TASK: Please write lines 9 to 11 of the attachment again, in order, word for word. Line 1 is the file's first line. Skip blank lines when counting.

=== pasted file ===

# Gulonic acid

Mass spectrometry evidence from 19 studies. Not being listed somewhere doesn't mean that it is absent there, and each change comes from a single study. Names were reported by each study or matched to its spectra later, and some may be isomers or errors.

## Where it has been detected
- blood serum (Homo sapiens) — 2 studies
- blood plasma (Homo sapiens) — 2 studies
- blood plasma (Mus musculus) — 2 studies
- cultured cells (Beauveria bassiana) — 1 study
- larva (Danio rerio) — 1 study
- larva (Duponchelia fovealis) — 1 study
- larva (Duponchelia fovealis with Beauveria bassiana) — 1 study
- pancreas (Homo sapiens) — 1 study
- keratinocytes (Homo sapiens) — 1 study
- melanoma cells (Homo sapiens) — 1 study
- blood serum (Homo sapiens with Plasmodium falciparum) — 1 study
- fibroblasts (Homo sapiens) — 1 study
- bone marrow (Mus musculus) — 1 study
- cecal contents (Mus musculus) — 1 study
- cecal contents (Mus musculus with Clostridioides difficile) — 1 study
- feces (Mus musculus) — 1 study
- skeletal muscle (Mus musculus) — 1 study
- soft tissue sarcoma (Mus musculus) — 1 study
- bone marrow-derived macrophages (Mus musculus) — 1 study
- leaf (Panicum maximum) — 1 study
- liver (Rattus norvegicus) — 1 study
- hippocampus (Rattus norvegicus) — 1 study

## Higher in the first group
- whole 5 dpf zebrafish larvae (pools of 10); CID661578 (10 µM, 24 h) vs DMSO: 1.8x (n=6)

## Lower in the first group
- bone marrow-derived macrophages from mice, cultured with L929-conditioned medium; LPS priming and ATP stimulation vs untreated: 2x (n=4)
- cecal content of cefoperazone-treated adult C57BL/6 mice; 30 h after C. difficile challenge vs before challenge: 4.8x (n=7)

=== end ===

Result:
- larva (Duponchelia fovealis) — 1 study
- larva (Duponchelia fovealis with Beauveria bassiana) — 1 study
- pancreas (Homo sapiens) — 1 study